Illinois: Pritzker Administration Announces Revenue Figures For First Month Of Adult Use Cannabis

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ILLINOIS: The Illinois Department of Revenue announced that adult-use cannabis sales generated $7,332,058 in cannabis tax revenue during the month of January, with an additional $3,147,928.29 generated in retail sales tax revenue. Governor Pritzker’s recently released budget conservatively estimated the state would collect $28 million in cannabis tax revenue during the remainder of the fiscal year, ending June 30, 2020. Today’s announcement puts the state on track to surpass that estimate.

Once administrative fees are accounted for, 45% of the adult-use cannabis tax revenue will be reinvested in communities disproportionately impacted by the failed war on drugs and used to fund substance abuse and mental health programs. The $3,147,928.29 in sales tax revenue will be divided between the state’s general revenue fund and the local governments where purchases were made.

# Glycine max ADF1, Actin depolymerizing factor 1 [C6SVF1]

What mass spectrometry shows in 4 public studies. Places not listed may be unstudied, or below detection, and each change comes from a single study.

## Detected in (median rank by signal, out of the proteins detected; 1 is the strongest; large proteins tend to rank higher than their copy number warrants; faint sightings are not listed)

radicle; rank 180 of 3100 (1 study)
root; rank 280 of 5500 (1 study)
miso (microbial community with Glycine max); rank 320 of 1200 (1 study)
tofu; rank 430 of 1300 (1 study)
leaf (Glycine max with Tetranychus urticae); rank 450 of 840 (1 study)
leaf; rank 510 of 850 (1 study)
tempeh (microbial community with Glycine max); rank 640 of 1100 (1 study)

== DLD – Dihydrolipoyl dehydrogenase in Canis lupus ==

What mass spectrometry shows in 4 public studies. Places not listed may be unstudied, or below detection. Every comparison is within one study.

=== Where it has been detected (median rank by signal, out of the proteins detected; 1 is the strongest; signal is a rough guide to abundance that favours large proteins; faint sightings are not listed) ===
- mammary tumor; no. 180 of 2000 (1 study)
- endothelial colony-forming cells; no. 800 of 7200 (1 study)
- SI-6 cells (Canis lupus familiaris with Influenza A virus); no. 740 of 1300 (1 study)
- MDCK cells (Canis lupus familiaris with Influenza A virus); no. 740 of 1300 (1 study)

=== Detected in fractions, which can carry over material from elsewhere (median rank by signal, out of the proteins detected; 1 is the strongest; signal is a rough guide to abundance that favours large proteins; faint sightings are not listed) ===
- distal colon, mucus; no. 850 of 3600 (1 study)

“Today marks another milestone in the successful launch of Illinois’ legal cannabis industry. Our goal has been to build the nation’s most socially equitable program that includes new opportunities for the communities most harmed by the failed war on drugs. Revenue raised in this first month will soon begin flowing back into those communities to begin repairing the damage done by the failed policies of the past and creating new opportunities for those who have been left behind for far too long,” said Toi Hutchinson, Senior Advisor to Governor Pritzker for Cannabis Control.

The state collects cannabis revenue in two ways: a variable excise rate dependent on THC potency and type of product, and a 7% cultivators excise tax imposed on the sale of cannabis to retailers. Earlier this month, the state announced that over $39 million in adult-use cannabis product was sold at retail stores.

Last Wednesday, Governor Pritzker released his Fiscal Year 2021 budget, which projected cannabis sales would generate $28 million in cannabis tax revenue for the remainder of Fiscal Year 2020 (ending June 30, 2020). As the industry matures, revenues are estimated to grow to $127 million in FY21, of which $46 million will go to General Funds.

Background:

CANNABIS TAX RATES

• Cannabis Cultivation Privilege Tax:

o 7% of the gross receipts from the sale of cannabis by a cultivator or a craft grower to a dispensing organization

• Cannabis Purchaser Excise Tax: